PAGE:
It's Memorial Day weekend, and who doesn't want to spend it soaking up some vitamin D by the water? While spending time on the water is relaxing and a great time for people of all ages, you have to be responsible. There are over 3,500 unintentional drownings per year in the United States.
With summer break just around the corner, help educate yourself and those you love on the importance of being a safe swimmer and boater.
Yes, mom used to preach all of the ABC's of water safety to us as a child. So much of it seems like common sense, I know. But let's take a little refresher, shall we?
Be a safe swimmer
- You should always swim with a partner and never swim in the dark.
- Always make sure the temperature of the water feels comfortable and it's not too cold. If you're shivering or start to feel your muscles cramping up, it may be because the water is too cold. This is not safe and you should get out of the water.
- Avoid going in the water if you can't swim, have had too much sun or are overly tired. Especially avoid the water if you are intoxicated. I know, I know! More common sense stuff. But you'd be surprised how many people break this golden rule.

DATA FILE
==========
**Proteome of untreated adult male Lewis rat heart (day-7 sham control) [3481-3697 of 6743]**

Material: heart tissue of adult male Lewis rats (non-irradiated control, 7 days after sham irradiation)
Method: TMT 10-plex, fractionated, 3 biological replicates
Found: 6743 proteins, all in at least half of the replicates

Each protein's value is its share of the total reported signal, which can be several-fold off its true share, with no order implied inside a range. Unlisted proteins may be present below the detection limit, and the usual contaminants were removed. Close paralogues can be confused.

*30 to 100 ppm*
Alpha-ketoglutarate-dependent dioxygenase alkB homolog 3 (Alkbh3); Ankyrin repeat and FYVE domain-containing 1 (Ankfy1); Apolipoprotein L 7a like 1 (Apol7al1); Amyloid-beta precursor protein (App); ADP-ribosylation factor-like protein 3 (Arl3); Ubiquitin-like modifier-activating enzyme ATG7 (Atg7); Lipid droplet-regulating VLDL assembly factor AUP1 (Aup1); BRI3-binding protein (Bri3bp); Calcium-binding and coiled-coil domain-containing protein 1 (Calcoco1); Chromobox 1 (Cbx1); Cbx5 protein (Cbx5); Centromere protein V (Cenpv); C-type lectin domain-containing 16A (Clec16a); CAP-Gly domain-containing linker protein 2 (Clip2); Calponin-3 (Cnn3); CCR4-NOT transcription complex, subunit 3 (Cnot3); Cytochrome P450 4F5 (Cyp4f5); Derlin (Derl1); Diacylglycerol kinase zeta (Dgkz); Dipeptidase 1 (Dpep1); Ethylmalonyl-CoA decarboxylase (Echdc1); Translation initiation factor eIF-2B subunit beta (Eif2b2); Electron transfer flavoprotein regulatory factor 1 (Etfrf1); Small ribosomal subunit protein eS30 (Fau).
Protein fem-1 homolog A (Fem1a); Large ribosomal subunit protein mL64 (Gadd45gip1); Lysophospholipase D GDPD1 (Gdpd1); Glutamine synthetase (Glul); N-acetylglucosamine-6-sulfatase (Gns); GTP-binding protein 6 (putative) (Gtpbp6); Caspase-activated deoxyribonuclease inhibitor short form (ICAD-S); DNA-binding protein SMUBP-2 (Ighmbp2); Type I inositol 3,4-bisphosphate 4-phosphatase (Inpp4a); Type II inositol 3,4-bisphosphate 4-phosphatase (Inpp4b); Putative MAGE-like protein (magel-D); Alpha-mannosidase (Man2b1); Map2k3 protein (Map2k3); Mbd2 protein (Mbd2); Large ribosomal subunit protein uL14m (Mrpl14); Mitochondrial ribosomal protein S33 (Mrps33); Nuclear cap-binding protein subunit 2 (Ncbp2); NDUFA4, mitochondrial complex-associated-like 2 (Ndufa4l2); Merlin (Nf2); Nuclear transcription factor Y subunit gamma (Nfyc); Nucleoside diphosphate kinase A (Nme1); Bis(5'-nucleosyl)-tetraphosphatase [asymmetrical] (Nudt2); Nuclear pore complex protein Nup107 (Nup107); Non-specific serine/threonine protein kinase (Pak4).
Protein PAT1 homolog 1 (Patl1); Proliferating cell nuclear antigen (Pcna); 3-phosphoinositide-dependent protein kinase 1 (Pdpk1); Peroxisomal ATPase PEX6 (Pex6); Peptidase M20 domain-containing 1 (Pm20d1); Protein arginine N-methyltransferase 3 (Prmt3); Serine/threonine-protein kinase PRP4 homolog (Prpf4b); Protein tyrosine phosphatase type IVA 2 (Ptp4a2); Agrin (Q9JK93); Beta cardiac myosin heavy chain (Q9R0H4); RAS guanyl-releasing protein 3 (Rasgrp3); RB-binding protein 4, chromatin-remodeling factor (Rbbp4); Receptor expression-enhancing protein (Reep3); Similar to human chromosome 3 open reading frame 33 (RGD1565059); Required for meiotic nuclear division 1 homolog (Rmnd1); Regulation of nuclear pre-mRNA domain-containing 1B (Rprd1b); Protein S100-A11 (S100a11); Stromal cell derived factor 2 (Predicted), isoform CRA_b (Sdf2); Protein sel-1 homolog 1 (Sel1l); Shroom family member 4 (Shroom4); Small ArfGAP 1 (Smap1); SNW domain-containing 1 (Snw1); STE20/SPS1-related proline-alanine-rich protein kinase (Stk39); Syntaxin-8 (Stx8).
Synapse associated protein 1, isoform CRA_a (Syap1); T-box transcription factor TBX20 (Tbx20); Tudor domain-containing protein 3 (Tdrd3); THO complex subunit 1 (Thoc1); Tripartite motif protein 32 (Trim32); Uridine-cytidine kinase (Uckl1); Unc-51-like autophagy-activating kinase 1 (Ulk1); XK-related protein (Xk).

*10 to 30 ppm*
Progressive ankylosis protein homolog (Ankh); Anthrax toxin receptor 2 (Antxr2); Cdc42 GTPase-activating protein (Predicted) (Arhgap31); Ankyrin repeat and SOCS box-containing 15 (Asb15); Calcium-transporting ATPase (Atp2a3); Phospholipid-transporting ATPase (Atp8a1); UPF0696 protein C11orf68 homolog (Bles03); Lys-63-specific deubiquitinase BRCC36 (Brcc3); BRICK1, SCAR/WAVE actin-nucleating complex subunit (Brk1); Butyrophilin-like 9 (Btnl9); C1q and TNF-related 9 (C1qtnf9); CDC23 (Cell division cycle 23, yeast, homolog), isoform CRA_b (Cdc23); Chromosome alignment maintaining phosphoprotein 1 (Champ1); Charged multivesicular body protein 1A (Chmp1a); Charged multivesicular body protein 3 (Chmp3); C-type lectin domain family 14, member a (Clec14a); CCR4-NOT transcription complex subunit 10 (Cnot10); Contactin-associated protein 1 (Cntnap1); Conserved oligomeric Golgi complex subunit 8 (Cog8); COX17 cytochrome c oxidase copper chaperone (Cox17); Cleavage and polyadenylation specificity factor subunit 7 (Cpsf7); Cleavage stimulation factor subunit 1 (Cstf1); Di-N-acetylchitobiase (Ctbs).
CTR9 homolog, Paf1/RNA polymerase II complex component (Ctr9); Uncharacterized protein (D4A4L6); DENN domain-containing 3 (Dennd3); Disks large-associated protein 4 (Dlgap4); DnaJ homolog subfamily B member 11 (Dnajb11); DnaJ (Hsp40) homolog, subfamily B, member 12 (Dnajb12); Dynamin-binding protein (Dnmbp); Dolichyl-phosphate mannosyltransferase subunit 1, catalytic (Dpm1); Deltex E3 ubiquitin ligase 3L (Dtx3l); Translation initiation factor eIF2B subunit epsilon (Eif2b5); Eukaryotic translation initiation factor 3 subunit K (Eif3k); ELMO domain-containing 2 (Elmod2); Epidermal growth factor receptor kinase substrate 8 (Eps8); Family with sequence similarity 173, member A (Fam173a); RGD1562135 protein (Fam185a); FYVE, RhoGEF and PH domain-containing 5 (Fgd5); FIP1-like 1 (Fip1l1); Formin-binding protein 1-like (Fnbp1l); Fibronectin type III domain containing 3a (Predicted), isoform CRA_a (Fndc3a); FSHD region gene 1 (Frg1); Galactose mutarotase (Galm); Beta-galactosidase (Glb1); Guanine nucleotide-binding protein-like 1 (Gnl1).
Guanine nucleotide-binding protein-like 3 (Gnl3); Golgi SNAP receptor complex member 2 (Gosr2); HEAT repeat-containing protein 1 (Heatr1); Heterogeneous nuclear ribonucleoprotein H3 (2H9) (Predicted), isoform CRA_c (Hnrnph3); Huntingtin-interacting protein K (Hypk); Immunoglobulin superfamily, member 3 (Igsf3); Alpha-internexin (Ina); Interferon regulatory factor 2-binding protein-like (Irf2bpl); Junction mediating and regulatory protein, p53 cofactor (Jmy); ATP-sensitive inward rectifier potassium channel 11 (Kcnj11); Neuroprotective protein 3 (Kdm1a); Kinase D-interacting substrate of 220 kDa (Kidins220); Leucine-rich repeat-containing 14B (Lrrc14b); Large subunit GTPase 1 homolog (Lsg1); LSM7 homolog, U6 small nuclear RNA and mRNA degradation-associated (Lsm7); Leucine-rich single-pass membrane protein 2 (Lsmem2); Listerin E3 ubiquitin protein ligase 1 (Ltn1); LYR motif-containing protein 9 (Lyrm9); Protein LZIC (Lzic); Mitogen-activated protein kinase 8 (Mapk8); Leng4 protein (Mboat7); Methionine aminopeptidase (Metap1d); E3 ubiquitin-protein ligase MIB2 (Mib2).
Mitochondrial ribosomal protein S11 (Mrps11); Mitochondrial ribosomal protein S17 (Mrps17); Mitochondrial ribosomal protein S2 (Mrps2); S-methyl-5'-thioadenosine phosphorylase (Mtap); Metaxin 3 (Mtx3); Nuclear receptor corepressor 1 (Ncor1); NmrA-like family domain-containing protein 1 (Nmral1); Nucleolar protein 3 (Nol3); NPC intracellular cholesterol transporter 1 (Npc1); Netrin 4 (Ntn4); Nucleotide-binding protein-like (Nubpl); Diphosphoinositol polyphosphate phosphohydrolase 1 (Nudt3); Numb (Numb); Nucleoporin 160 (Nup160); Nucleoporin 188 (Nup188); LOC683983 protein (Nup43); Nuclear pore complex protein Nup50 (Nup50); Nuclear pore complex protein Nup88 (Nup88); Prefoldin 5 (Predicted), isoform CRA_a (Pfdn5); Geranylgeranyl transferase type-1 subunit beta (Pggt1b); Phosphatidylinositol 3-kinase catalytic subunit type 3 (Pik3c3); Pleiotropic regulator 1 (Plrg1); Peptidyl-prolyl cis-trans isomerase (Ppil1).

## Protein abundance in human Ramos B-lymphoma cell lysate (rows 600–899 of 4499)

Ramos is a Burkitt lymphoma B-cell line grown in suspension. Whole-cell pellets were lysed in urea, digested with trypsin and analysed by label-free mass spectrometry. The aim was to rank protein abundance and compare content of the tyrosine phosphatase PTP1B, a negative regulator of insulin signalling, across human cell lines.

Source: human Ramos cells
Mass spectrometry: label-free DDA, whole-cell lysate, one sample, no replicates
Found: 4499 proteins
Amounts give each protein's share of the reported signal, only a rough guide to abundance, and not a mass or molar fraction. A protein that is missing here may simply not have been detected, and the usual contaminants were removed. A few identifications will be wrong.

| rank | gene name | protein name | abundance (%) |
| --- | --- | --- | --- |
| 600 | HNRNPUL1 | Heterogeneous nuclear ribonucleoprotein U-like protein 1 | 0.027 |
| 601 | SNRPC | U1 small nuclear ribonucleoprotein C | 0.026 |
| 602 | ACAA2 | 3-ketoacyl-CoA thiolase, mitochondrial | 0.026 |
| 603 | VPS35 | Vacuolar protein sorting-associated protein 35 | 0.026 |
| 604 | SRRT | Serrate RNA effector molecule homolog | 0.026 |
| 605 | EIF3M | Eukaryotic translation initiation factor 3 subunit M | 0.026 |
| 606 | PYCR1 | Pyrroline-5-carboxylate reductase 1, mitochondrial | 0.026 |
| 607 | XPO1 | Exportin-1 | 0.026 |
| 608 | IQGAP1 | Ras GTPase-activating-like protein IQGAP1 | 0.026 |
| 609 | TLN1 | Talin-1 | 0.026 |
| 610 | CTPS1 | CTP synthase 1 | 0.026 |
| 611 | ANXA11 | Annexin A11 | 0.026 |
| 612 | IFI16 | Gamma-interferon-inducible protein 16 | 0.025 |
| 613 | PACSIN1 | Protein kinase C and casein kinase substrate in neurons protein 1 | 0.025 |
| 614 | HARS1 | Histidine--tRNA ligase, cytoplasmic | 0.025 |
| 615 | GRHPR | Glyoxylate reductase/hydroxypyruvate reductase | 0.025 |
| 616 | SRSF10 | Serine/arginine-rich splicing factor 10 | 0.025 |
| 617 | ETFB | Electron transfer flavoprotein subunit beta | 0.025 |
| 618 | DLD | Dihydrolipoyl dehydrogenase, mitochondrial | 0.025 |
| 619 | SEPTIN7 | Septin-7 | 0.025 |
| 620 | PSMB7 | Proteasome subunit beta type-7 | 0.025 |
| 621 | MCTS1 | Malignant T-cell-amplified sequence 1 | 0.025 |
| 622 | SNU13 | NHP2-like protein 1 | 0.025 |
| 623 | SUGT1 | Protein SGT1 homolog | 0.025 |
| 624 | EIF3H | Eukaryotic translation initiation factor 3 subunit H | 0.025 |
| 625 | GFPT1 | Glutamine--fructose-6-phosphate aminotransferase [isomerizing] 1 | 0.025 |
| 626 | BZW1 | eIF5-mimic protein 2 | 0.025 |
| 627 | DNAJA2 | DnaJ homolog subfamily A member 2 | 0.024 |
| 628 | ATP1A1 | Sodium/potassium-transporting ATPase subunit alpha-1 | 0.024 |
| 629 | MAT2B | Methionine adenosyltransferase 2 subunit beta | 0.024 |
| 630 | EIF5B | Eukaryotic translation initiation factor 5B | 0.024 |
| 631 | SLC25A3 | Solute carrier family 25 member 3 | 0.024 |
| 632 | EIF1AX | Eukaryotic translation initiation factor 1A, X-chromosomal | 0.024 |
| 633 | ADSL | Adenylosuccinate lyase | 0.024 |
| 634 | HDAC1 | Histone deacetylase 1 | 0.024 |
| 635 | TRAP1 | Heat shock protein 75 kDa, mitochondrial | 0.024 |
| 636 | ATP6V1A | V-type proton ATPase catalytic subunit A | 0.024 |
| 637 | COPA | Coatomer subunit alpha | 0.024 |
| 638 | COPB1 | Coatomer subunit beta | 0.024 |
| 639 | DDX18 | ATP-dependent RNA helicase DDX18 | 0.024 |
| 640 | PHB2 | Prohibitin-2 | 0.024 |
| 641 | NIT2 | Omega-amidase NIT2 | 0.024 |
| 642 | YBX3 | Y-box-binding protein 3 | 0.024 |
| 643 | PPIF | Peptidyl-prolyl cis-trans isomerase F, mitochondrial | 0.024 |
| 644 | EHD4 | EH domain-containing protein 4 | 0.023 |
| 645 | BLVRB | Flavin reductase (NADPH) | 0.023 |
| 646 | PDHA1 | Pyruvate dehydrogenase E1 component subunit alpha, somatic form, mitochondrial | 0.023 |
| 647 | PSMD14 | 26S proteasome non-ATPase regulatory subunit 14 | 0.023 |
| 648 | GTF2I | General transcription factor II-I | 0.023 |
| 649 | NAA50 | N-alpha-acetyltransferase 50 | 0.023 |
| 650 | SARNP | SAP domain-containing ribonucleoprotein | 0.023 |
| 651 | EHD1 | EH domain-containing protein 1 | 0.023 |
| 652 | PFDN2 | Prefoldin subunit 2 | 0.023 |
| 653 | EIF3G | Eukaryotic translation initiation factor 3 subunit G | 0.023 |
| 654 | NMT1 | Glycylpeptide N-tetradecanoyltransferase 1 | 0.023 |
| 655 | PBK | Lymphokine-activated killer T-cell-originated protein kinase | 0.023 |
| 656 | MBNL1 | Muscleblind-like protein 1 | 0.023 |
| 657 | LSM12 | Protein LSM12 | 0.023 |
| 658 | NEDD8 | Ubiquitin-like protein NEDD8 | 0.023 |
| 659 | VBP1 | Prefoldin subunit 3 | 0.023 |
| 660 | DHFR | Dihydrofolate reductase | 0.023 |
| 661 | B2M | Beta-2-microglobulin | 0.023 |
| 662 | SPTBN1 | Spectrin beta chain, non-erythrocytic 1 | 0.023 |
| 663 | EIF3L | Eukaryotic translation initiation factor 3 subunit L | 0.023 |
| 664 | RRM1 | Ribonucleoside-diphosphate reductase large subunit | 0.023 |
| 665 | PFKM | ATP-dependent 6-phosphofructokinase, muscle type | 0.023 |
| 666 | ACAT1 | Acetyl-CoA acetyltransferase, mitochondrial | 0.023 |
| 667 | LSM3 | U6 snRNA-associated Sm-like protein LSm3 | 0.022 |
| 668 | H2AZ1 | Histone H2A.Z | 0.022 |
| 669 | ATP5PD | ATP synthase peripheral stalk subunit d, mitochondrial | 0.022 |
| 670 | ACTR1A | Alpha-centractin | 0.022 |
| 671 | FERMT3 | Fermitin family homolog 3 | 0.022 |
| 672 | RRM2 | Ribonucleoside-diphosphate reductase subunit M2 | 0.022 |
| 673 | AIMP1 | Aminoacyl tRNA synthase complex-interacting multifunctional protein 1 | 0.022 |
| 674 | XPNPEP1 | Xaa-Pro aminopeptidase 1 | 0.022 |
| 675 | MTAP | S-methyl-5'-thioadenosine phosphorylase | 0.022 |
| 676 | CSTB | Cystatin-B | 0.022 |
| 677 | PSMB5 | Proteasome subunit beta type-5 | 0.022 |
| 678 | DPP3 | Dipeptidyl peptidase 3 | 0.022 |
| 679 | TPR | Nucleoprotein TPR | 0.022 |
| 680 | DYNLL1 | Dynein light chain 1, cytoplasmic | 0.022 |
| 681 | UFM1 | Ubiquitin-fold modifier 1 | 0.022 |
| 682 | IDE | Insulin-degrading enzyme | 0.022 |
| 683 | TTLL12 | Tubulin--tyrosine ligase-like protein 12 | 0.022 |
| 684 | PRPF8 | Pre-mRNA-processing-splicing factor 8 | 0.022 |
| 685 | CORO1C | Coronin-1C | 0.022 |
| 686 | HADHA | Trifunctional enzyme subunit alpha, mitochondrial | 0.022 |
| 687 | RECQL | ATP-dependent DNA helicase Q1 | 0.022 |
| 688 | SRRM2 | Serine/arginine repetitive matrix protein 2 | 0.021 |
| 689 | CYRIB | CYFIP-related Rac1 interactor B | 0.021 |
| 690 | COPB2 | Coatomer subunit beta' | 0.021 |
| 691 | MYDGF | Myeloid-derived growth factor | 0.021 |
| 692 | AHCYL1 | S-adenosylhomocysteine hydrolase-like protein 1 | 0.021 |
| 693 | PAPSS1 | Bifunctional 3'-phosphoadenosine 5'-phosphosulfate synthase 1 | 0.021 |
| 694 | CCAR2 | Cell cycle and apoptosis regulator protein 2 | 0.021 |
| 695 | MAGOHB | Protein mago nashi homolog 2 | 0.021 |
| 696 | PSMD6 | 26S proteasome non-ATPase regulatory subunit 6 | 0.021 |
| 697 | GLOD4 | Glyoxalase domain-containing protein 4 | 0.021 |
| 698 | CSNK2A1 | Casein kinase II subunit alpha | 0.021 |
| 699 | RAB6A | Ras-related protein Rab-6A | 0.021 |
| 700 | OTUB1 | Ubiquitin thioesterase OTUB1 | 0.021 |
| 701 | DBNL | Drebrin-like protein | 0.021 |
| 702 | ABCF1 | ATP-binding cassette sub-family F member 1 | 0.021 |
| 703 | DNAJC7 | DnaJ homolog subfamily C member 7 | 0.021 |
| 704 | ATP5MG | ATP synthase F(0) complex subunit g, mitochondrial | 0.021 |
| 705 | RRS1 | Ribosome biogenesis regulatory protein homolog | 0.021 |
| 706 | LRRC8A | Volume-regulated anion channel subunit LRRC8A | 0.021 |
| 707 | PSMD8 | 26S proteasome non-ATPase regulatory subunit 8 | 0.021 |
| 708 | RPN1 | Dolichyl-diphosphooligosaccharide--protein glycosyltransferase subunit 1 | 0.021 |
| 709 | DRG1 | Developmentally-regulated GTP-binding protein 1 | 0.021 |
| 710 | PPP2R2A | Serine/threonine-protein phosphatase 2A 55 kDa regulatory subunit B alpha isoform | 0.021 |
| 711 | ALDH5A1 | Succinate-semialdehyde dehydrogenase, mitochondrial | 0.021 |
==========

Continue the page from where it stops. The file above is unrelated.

- You should always get out of the water as soon as you see or hear a storm. Remember, lightning is electricity — electricity and water are a dangerous combination.
Have you ever heard of Electric Shock Drowning?
- This is very real and has been the cause of many drowning deaths, especially among children.
- If you are a parent, always make sure your children understand the importance of not swimming anywhere there could be electricity.
- Never swim within 100 yards of a marina or boatyard. If you are in the water and you feel tingling or shocks, do not swim back toward the dock.
So you have a boat?
- So often alcohol and boating go hand in hand. But operating a boat while under the influence is just as dangerous as drinking and driving a car. It puts yourself, the lives of your passengers, and other boaters at risk. So yes, I'm going to sound like mom again - please don't drink and boat.
- Always stay alert. Look out for people and other boaters. Share the water!
- Keep your boat in safe waters. Avoid areas where tree stumps could be sticking out of the water and avoid water too shallow for your boat.
- Always drive at a speed that allows you to easily control the boat.
- You should always have a minimum of one life preserver per passenger. This one is very important!
- When boating after dark, make sure your lights are working and always keep a flare gun handy.
- Always be a prudent Captain! Know the weather and avoid taking out your boat on days the weather is going to be bad or the waters rough.
Enjoy your summer and stay safe.
And remember to save the adult beverages for when you're sinking your toes in the sand (or mud).